Without either a sizeable chunk of our population will end up reliant on the third pillar of the government’s welfare trilogy, a motel or a car. Destitute.

    Of course the reports are buried. It’s the way the Ardern government roll. 1000% political. Its all they know. May be of some use come election time though, to Labour that is.

    Transformational? Kindness? No. Not really. Actually, not at all! Shame on this useless uncaring and frankly, fraudulent government and everyone of its culpable MP’s.

    • you forgot working for families a tax credit is a subsidy to low paying NZ business

      and you’re right about culpability being a member of any govt tars you with the same brush,,,and we need to emphisise that when voting for MPs ‘stay silent lose the lollies’

      • No one says that NZ Super is a subsidy to employers– but the same argument applies. If workers were paid enough surely they could save for their own retirement. Does NZS allow wages to be low? Working for Families (WFF) recognizes that low income families need help with the costs of their children. It only applies to those with children. Interesting I have not heard the argument in Australia that their equivalent of WFF called Family Tax Benefits are a subsidy to employers. Over there since July 2022 the threshold for abatement is $58,108 and the rate of abatement is only 20%. In New Zealand our threshold is not automatically adjusted and is far too low and a 27% clawback is absurd. It interacts with other abatements in an extremely damaging way and we wonder why productivity is so low

  2. COVID gave an opportunity of a lifetime to fix all NZ’s disparities. If the money printers were going Brrrr all that free money could have been thrown towards building houses, lifting poor kids out of poverty and getting people out of those horrendous Rotorua B&B’s but no, our empathetic government pushed all that money to enrich the rich further and they sort of hoped that they may trickle down some excess waste on us. They trickled down on us alright but it wasn’t money. The problem is National and 7 houses scumbag are going to be even worse and we can thank Jacinda for this too because if she had done what she should have Labour would be in for a further decade. Why on earth did she decide to only look after the people who do not vote for her?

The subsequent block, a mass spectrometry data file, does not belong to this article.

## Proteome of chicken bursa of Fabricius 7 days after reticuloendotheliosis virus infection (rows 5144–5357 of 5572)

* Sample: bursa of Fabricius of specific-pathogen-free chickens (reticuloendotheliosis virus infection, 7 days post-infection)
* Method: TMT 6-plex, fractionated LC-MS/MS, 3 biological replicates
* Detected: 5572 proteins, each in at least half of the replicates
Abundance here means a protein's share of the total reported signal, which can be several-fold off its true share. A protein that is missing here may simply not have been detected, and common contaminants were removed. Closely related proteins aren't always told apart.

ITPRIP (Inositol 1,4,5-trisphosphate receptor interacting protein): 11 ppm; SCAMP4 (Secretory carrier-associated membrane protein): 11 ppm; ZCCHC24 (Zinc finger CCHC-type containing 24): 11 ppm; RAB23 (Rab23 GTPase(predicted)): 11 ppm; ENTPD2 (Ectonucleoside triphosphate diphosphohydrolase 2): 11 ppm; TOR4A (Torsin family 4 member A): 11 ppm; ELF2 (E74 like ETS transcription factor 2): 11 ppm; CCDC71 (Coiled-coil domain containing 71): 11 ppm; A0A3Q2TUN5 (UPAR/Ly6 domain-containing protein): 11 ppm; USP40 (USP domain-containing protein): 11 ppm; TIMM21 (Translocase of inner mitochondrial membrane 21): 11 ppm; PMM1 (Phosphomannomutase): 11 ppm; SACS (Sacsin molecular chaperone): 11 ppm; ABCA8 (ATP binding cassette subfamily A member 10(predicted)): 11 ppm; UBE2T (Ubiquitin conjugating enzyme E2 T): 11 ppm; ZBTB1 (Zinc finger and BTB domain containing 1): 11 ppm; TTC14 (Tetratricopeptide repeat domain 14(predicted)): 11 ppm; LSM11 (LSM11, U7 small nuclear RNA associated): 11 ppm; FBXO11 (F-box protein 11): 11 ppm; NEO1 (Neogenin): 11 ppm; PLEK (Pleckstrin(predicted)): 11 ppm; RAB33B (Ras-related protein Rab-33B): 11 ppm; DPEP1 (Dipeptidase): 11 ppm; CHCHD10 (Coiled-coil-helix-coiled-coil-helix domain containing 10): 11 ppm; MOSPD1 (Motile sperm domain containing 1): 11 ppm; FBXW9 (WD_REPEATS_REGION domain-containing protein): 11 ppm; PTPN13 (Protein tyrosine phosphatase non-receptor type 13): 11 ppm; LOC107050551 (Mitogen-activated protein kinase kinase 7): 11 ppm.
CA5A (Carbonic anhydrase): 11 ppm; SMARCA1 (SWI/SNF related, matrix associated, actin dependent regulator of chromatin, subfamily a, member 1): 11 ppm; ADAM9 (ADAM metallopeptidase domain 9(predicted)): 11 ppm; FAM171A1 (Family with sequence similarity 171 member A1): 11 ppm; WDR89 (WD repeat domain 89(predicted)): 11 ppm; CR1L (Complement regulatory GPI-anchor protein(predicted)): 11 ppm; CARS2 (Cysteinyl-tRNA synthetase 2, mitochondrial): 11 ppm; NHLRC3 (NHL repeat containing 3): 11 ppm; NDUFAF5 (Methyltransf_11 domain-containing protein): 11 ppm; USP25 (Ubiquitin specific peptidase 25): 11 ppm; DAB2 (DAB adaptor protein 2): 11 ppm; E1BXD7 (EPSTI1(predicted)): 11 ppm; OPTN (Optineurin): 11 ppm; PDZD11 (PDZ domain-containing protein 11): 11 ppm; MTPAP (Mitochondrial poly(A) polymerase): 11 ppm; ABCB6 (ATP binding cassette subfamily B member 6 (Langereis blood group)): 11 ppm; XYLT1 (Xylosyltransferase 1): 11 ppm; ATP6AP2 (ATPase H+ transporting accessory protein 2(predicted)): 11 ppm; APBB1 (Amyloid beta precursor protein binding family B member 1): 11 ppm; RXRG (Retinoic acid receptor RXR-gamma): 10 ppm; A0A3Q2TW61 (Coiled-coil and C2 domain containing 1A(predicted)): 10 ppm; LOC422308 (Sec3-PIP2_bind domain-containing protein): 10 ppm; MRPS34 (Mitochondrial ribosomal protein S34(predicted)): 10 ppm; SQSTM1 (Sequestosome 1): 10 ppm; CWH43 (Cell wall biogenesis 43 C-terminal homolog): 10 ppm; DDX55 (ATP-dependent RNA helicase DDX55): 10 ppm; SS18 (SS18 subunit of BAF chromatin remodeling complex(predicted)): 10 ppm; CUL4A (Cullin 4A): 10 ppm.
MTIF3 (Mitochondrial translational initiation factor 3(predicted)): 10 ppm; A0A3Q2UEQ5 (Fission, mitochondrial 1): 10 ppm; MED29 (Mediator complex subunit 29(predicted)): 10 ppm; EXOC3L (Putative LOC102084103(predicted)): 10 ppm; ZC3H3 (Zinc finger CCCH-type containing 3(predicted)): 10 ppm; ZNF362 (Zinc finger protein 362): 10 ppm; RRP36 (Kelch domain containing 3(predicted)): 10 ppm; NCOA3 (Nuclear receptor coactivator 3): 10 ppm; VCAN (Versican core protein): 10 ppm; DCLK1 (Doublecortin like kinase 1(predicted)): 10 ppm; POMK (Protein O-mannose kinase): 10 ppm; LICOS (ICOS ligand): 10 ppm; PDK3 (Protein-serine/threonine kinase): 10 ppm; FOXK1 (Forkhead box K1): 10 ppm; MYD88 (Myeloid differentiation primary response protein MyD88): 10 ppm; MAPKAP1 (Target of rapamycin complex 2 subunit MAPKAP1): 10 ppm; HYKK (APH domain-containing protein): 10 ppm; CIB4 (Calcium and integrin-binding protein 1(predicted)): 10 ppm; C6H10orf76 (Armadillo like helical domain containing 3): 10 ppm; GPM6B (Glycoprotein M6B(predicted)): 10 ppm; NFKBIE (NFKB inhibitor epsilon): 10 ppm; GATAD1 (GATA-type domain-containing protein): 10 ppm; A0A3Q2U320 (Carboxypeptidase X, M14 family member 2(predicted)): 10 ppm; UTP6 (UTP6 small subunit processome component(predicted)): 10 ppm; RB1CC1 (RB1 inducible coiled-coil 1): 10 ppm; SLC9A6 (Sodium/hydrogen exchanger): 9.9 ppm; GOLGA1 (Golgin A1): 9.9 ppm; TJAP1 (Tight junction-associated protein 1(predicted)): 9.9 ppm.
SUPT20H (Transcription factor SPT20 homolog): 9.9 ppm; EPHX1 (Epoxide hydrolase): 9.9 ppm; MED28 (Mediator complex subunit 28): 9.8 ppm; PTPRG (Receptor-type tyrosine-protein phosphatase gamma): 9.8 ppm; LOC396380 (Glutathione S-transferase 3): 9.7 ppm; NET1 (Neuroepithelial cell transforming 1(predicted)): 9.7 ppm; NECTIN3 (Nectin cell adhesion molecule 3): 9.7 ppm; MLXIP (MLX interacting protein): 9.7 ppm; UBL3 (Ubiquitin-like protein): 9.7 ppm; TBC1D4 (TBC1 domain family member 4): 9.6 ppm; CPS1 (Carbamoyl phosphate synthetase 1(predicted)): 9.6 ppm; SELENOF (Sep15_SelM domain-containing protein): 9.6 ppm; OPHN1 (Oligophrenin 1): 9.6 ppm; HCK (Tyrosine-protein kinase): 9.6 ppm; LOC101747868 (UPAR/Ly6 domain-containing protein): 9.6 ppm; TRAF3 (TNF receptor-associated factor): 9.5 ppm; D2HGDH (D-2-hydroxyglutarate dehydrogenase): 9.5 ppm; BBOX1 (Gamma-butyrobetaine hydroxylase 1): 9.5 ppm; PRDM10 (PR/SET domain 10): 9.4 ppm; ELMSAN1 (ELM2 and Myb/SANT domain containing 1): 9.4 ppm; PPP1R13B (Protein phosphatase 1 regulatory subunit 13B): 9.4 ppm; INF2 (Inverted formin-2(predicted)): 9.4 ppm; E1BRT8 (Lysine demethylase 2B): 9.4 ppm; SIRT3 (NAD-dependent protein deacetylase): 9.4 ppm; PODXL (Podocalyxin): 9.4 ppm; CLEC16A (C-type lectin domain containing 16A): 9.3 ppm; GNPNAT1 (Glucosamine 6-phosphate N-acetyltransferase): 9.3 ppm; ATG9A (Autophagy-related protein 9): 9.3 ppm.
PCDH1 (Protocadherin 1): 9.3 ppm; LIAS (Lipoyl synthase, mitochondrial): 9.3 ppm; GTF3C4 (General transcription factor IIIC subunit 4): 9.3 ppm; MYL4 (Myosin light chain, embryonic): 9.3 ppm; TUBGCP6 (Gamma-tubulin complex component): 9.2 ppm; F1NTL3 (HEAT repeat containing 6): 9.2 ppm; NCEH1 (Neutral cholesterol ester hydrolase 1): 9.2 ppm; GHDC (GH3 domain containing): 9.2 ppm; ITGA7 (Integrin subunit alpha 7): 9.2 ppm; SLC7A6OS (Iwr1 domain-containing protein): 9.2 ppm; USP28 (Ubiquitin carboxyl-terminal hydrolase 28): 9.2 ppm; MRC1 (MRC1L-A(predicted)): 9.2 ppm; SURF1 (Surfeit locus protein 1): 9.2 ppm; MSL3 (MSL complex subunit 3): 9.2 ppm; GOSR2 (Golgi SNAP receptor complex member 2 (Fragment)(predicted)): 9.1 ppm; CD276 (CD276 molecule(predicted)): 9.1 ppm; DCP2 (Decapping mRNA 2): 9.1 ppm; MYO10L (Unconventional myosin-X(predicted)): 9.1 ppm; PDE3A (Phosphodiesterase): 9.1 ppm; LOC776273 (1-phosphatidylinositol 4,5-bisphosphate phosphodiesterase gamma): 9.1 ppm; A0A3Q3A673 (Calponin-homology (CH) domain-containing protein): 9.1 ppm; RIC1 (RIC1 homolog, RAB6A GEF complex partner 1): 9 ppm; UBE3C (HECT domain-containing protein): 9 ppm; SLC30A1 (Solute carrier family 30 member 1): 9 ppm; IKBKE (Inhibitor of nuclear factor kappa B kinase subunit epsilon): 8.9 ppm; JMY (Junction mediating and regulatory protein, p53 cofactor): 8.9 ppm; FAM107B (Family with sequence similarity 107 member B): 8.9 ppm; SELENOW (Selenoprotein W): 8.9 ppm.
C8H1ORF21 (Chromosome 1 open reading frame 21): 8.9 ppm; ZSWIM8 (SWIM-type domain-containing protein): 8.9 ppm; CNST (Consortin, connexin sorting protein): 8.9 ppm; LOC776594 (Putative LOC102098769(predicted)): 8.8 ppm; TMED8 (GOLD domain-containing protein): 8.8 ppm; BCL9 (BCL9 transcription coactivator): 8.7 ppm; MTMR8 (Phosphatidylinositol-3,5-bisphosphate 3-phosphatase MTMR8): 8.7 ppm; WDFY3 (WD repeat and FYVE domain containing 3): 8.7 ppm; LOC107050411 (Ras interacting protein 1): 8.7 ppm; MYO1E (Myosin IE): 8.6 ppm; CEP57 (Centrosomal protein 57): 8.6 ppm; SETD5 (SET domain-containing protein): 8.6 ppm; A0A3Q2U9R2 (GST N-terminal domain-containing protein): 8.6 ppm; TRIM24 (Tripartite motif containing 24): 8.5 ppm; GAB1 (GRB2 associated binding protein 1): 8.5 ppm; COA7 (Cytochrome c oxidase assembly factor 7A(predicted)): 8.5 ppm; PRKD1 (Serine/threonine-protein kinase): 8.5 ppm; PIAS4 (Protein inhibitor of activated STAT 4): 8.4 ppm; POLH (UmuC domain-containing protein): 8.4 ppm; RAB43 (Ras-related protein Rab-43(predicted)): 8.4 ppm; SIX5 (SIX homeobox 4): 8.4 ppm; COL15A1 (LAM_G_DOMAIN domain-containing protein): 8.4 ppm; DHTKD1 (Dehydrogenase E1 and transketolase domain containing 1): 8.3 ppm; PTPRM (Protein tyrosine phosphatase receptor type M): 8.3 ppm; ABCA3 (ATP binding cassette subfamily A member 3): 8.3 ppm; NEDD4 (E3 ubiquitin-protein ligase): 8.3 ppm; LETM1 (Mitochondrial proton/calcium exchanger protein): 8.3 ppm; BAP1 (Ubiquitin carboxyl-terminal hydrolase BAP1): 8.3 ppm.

• “Why on earth did she decide to only look after the people who do not vote for her?”
      Easy! Ardern is a Blairite.
      That is government by spin.( Bullshit condescend and lie and divide)
      Closest authoritarian neoliberal capitalism.

      • MickeyBoyle – How about : Because capitalism has always needed an exploitable underclass and sadly neoliberalism functions best on divide and rule.

  3. ‘Rename WFF’….working group needed, lots of Hui involved (as it will HAVE to have a maori rebranding name)
    Now 6mths later and a few million spent the new name is revealed….now what was the problem again?

  4. Well said, Susan, and thank goodness that they cannot silence you as they are determined to do to the Commissioner for Children. Shame on Sepuloni,MP, and her shabby ilk.

  5. Whatever it is, I think what is being suggested here should be done if it will make a big dent in child poverty. Bring November 5th forward to 5th August and start the fireworks going then so good things get accomplished.

    Try investing in Love And Money And Real Caring for PARENTS and Children and Leading as part of the ‘social investment’ plan that Bill English apparently started. What cold-minded separatists from the human race think is an appropriate way to treat other people they consider lesser – leads right to Oranga Tamariki, a terrible use for the Maori language.

    And I put up again a link to an interesting window to the new proceedings and why there is no Childrens Commissioner.
    ‘We don’t need a Commissioner to tell us what is just child’s play that any sensible human being can do, look after children and socialise them. Those who can’t manage it are therefore not human beings with sense and anyone could see force intervention on their unfortunate behaviour’! /sarc (This is an example of what passes for thinking in the minds of the patronising, superficially acceptable, anti-people in charge of NZ children, our future.)

    Here is a piece on cold-minded thinking which might throw light on the people involved in this Oranga Tamariki: